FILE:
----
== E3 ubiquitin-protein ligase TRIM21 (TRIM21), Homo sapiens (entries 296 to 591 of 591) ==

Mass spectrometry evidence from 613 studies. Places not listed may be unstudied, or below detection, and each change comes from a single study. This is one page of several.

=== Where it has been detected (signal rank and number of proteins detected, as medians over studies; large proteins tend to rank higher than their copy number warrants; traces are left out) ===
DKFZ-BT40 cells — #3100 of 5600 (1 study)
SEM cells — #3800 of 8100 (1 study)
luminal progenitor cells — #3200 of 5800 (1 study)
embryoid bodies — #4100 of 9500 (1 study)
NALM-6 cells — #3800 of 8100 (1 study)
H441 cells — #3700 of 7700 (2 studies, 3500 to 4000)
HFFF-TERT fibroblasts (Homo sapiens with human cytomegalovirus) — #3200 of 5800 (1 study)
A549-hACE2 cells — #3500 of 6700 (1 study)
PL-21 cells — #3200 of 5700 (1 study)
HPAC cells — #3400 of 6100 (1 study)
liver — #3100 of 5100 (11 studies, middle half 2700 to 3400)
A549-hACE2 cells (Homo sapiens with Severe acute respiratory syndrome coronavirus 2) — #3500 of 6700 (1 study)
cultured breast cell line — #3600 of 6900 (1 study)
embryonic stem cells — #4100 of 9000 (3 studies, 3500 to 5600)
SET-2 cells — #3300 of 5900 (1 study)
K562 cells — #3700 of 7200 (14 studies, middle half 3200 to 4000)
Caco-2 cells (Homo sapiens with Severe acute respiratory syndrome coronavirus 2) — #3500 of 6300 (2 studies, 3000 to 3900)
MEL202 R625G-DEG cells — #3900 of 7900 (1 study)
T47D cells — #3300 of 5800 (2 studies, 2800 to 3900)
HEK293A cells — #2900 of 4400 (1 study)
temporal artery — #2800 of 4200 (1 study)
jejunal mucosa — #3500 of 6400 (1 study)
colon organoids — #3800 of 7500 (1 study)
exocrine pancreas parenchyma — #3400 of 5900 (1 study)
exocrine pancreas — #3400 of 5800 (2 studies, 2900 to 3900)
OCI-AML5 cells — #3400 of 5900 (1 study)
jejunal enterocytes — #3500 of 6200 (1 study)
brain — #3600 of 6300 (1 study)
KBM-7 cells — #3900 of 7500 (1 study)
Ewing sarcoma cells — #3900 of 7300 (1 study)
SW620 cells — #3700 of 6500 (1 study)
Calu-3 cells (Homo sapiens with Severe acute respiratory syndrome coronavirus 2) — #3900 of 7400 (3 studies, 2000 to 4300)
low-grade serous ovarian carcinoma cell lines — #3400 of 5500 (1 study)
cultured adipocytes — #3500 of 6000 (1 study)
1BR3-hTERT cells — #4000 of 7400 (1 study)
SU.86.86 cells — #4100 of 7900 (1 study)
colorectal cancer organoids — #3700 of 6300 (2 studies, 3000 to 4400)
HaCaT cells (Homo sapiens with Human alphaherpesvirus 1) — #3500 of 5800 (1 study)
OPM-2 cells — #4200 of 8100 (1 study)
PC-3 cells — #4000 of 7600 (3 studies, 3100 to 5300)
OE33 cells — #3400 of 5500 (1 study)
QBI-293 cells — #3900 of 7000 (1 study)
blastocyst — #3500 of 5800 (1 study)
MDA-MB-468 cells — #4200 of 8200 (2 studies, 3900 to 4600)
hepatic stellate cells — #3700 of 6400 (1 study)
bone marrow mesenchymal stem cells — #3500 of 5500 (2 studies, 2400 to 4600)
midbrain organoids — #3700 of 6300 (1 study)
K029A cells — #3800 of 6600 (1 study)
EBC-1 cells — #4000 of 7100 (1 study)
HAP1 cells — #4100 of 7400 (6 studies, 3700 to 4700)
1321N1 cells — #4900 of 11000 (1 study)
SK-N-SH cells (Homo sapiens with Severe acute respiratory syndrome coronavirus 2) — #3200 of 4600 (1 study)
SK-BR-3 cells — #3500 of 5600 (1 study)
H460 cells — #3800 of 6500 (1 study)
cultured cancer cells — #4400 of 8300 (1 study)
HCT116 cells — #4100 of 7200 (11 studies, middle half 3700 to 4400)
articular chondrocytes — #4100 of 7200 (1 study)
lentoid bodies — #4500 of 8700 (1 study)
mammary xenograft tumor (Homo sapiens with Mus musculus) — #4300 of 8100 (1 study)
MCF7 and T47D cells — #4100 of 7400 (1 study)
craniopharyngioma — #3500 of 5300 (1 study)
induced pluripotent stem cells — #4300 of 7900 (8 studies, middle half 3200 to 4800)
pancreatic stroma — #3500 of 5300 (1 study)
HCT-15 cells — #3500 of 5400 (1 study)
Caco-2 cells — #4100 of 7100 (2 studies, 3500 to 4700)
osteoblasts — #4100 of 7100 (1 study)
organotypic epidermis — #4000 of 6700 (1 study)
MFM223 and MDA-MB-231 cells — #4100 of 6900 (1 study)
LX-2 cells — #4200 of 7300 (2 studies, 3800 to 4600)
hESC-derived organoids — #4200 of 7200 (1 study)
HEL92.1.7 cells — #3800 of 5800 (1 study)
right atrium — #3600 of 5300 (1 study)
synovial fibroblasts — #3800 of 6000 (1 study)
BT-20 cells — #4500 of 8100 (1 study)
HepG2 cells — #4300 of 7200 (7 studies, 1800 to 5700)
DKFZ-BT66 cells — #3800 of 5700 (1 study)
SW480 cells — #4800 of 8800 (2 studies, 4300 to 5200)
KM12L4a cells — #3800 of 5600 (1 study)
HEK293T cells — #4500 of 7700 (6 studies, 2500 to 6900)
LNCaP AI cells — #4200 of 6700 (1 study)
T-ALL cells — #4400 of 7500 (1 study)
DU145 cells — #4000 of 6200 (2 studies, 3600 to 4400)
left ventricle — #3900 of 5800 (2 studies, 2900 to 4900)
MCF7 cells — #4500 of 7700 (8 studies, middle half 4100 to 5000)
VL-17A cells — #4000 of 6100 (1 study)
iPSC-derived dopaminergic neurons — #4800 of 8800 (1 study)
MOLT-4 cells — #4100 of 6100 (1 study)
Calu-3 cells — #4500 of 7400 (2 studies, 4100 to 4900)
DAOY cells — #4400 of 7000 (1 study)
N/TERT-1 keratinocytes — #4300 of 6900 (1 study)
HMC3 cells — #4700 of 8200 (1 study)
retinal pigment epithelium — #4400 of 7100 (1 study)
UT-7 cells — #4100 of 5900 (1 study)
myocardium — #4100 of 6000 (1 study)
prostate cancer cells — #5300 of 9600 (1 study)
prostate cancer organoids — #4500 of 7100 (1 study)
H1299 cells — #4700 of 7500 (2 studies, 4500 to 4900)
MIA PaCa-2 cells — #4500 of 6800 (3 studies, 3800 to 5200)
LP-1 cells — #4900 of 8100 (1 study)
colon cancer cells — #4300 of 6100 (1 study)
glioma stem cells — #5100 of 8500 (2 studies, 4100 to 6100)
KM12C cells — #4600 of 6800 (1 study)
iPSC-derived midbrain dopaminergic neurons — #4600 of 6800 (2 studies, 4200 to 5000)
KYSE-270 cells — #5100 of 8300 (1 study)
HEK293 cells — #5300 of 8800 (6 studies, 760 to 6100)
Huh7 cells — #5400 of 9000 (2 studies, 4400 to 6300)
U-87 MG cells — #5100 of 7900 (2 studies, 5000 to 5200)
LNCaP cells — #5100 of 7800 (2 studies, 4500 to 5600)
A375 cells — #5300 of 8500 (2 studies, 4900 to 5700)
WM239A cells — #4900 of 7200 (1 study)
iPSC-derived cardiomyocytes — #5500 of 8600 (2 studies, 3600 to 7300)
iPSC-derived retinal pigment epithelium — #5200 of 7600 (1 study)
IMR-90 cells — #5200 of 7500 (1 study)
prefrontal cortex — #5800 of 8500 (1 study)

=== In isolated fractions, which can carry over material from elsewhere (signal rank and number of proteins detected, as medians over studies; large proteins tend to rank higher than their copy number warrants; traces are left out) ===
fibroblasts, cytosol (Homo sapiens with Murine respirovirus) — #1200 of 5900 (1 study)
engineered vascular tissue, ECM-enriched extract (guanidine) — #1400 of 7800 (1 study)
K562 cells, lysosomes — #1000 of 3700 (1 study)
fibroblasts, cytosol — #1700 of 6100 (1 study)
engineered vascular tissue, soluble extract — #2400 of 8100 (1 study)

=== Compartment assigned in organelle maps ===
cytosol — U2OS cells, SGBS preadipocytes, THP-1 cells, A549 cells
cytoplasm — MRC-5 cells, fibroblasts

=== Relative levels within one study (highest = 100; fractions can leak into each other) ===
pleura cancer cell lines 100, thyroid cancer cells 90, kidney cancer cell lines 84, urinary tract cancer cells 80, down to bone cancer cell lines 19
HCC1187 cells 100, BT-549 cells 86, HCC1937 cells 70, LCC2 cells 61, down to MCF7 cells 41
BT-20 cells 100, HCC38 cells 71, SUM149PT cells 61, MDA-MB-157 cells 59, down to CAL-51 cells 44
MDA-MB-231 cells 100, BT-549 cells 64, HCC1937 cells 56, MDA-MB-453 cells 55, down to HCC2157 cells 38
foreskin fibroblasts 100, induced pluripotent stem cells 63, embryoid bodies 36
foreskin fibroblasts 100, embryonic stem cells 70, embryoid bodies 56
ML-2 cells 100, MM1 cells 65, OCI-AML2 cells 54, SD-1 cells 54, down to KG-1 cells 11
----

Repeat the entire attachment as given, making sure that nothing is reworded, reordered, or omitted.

== E3 ubiquitin-protein ligase TRIM21 (TRIM21), Homo sapiens (entries 296 to 591 of 591) ==

Mass spectrometry evidence from 613 studies. Places not listed may be unstudied, or below detection, and each change comes from a single study. This is one page of several.

=== Where it has been detected (signal rank and number of proteins detected, as medians over studies; large proteins tend to rank higher than their copy number warrants; traces are left out) ===
DKFZ-BT40 cells — #3100 of 5600 (1 study)
SEM cells — #3800 of 8100 (1 study)
luminal progenitor cells — #3200 of 5800 (1 study)
embryoid bodies — #4100 of 9500 (1 study)
NALM-6 cells — #3800 of 8100 (1 study)
H441 cells — #3700 of 7700 (2 studies, 3500 to 4000)
HFFF-TERT fibroblasts (Homo sapiens with human cytomegalovirus) — #3200 of 5800 (1 study)
A549-hACE2 cells — #3500 of 6700 (1 study)
PL-21 cells — #3200 of 5700 (1 study)
HPAC cells — #3400 of 6100 (1 study)
liver — #3100 of 5100 (11 studies, middle half 2700 to 3400)
A549-hACE2 cells (Homo sapiens with Severe acute respiratory syndrome coronavirus 2) — #3500 of 6700 (1 study)
cultured breast cell line — #3600 of 6900 (1 study)
embryonic stem cells — #4100 of 9000 (3 studies, 3500 to 5600)
SET-2 cells — #3300 of 5900 (1 study)
K562 cells — #3700 of 7200 (14 studies, middle half 3200 to 4000)
Caco-2 cells (Homo sapiens with Severe acute respiratory syndrome coronavirus 2) — #3500 of 6300 (2 studies, 3000 to 3900)
MEL202 R625G-DEG cells — #3900 of 7900 (1 study)
T47D cells — #3300 of 5800 (2 studies, 2800 to 3900)
HEK293A cells — #2900 of 4400 (1 study)
temporal artery — #2800 of 4200 (1 study)
jejunal mucosa — #3500 of 6400 (1 study)
colon organoids — #3800 of 7500 (1 study)
exocrine pancreas parenchyma — #3400 of 5900 (1 study)
exocrine pancreas — #3400 of 5800 (2 studies, 2900 to 3900)
OCI-AML5 cells — #3400 of 5900 (1 study)
jejunal enterocytes — #3500 of 6200 (1 study)
brain — #3600 of 6300 (1 study)
KBM-7 cells — #3900 of 7500 (1 study)
Ewing sarcoma cells — #3900 of 7300 (1 study)
SW620 cells — #3700 of 6500 (1 study)
Calu-3 cells (Homo sapiens with Severe acute respiratory syndrome coronavirus 2) — #3900 of 7400 (3 studies, 2000 to 4300)
low-grade serous ovarian carcinoma cell lines — #3400 of 5500 (1 study)
cultured adipocytes — #3500 of 6000 (1 study)
1BR3-hTERT cells — #4000 of 7400 (1 study)
SU.86.86 cells — #4100 of 7900 (1 study)
colorectal cancer organoids — #3700 of 6300 (2 studies, 3000 to 4400)
HaCaT cells (Homo sapiens with Human alphaherpesvirus 1) — #3500 of 5800 (1 study)
OPM-2 cells — #4200 of 8100 (1 study)
PC-3 cells — #4000 of 7600 (3 studies, 3100 to 5300)
OE33 cells — #3400 of 5500 (1 study)
QBI-293 cells — #3900 of 7000 (1 study)
blastocyst — #3500 of 5800 (1 study)
MDA-MB-468 cells — #4200 of 8200 (2 studies, 3900 to 4600)
hepatic stellate cells — #3700 of 6400 (1 study)
bone marrow mesenchymal stem cells — #3500 of 5500 (2 studies, 2400 to 4600)
midbrain organoids — #3700 of 6300 (1 study)
K029A cells — #3800 of 6600 (1 study)
EBC-1 cells — #4000 of 7100 (1 study)
HAP1 cells — #4100 of 7400 (6 studies, 3700 to 4700)
1321N1 cells — #4900 of 11000 (1 study)
SK-N-SH cells (Homo sapiens with Severe acute respiratory syndrome coronavirus 2) — #3200 of 4600 (1 study)
SK-BR-3 cells — #3500 of 5600 (1 study)
H460 cells — #3800 of 6500 (1 study)
cultured cancer cells — #4400 of 8300 (1 study)
HCT116 cells — #4100 of 7200 (11 studies, middle half 3700 to 4400)
articular chondrocytes — #4100 of 7200 (1 study)
lentoid bodies — #4500 of 8700 (1 study)
mammary xenograft tumor (Homo sapiens with Mus musculus) — #4300 of 8100 (1 study)
MCF7 and T47D cells — #4100 of 7400 (1 study)
craniopharyngioma — #3500 of 5300 (1 study)
induced pluripotent stem cells — #4300 of 7900 (8 studies, middle half 3200 to 4800)
pancreatic stroma — #3500 of 5300 (1 study)
HCT-15 cells — #3500 of 5400 (1 study)
Caco-2 cells — #4100 of 7100 (2 studies, 3500 to 4700)
osteoblasts — #4100 of 7100 (1 study)
organotypic epidermis — #4000 of 6700 (1 study)
MFM223 and MDA-MB-231 cells — #4100 of 6900 (1 study)
LX-2 cells — #4200 of 7300 (2 studies, 3800 to 4600)
hESC-derived organoids — #4200 of 7200 (1 study)
HEL92.1.7 cells — #3800 of 5800 (1 study)
right atrium — #3600 of 5300 (1 study)
synovial fibroblasts — #3800 of 6000 (1 study)
BT-20 cells — #4500 of 8100 (1 study)
HepG2 cells — #4300 of 7200 (7 studies, 1800 to 5700)
DKFZ-BT66 cells — #3800 of 5700 (1 study)
SW480 cells — #4800 of 8800 (2 studies, 4300 to 5200)
KM12L4a cells — #3800 of 5600 (1 study)
HEK293T cells — #4500 of 7700 (6 studies, 2500 to 6900)
LNCaP AI cells — #4200 of 6700 (1 study)
T-ALL cells — #4400 of 7500 (1 study)
DU145 cells — #4000 of 6200 (2 studies, 3600 to 4400)
left ventricle — #3900 of 5800 (2 studies, 2900 to 4900)
MCF7 cells — #4500 of 7700 (8 studies, middle half 4100 to 5000)
VL-17A cells — #4000 of 6100 (1 study)
iPSC-derived dopaminergic neurons — #4800 of 8800 (1 study)
MOLT-4 cells — #4100 of 6100 (1 study)
Calu-3 cells — #4500 of 7400 (2 studies, 4100 to 4900)
DAOY cells — #4400 of 7000 (1 study)
N/TERT-1 keratinocytes — #4300 of 6900 (1 study)
HMC3 cells — #4700 of 8200 (1 study)
retinal pigment epithelium — #4400 of 7100 (1 study)
UT-7 cells — #4100 of 5900 (1 study)
myocardium — #4100 of 6000 (1 study)
prostate cancer cells — #5300 of 9600 (1 study)
prostate cancer organoids — #4500 of 7100 (1 study)
H1299 cells — #4700 of 7500 (2 studies, 4500 to 4900)
MIA PaCa-2 cells — #4500 of 6800 (3 studies, 3800 to 5200)
LP-1 cells — #4900 of 8100 (1 study)
colon cancer cells — #4300 of 6100 (1 study)
glioma stem cells — #5100 of 8500 (2 studies, 4100 to 6100)
KM12C cells — #4600 of 6800 (1 study)
iPSC-derived midbrain dopaminergic neurons — #4600 of 6800 (2 studies, 4200 to 5000)
KYSE-270 cells — #5100 of 8300 (1 study)
HEK293 cells — #5300 of 8800 (6 studies, 760 to 6100)
Huh7 cells — #5400 of 9000 (2 studies, 4400 to 6300)
U-87 MG cells — #5100 of 7900 (2 studies, 5000 to 5200)
LNCaP cells — #5100 of 7800 (2 studies, 4500 to 5600)
A375 cells — #5300 of 8500 (2 studies, 4900 to 5700)
WM239A cells — #4900 of 7200 (1 study)
iPSC-derived cardiomyocytes — #5500 of 8600 (2 studies, 3600 to 7300)
iPSC-derived retinal pigment epithelium — #5200 of 7600 (1 study)
IMR-90 cells — #5200 of 7500 (1 study)
prefrontal cortex — #5800 of 8500 (1 study)

=== In isolated fractions, which can carry over material from elsewhere (signal rank and number of proteins detected, as medians over studies; large proteins tend to rank higher than their copy number warrants; traces are left out) ===
fibroblasts, cytosol (Homo sapiens with Murine respirovirus) — #1200 of 5900 (1 study)
engineered vascular tissue, ECM-enriched extract (guanidine) — #1400 of 7800 (1 study)
K562 cells, lysosomes — #1000 of 3700 (1 study)
fibroblasts, cytosol — #1700 of 6100 (1 study)
engineered vascular tissue, soluble extract — #2400 of 8100 (1 study)

=== Compartment assigned in organelle maps ===
cytosol — U2OS cells, SGBS preadipocytes, THP-1 cells, A549 cells
cytoplasm — MRC-5 cells, fibroblasts

=== Relative levels within one study (highest = 100; fractions can leak into each other) ===
pleura cancer cell lines 100, thyroid cancer cells 90, kidney cancer cell lines 84, urinary tract cancer cells 80, down to bone cancer cell lines 19
HCC1187 cells 100, BT-549 cells 86, HCC1937 cells 70, LCC2 cells 61, down to MCF7 cells 41
BT-20 cells 100, HCC38 cells 71, SUM149PT cells 61, MDA-MB-157 cells 59, down to CAL-51 cells 44
MDA-MB-231 cells 100, BT-549 cells 64, HCC1937 cells 56, MDA-MB-453 cells 55, down to HCC2157 cells 38
foreskin fibroblasts 100, induced pluripotent stem cells 63, embryoid bodies 36
foreskin fibroblasts 100, embryonic stem cells 70, embryoid bodies 56
ML-2 cells 100, MM1 cells 65, OCI-AML2 cells 54, SD-1 cells 54, down to KG-1 cells 11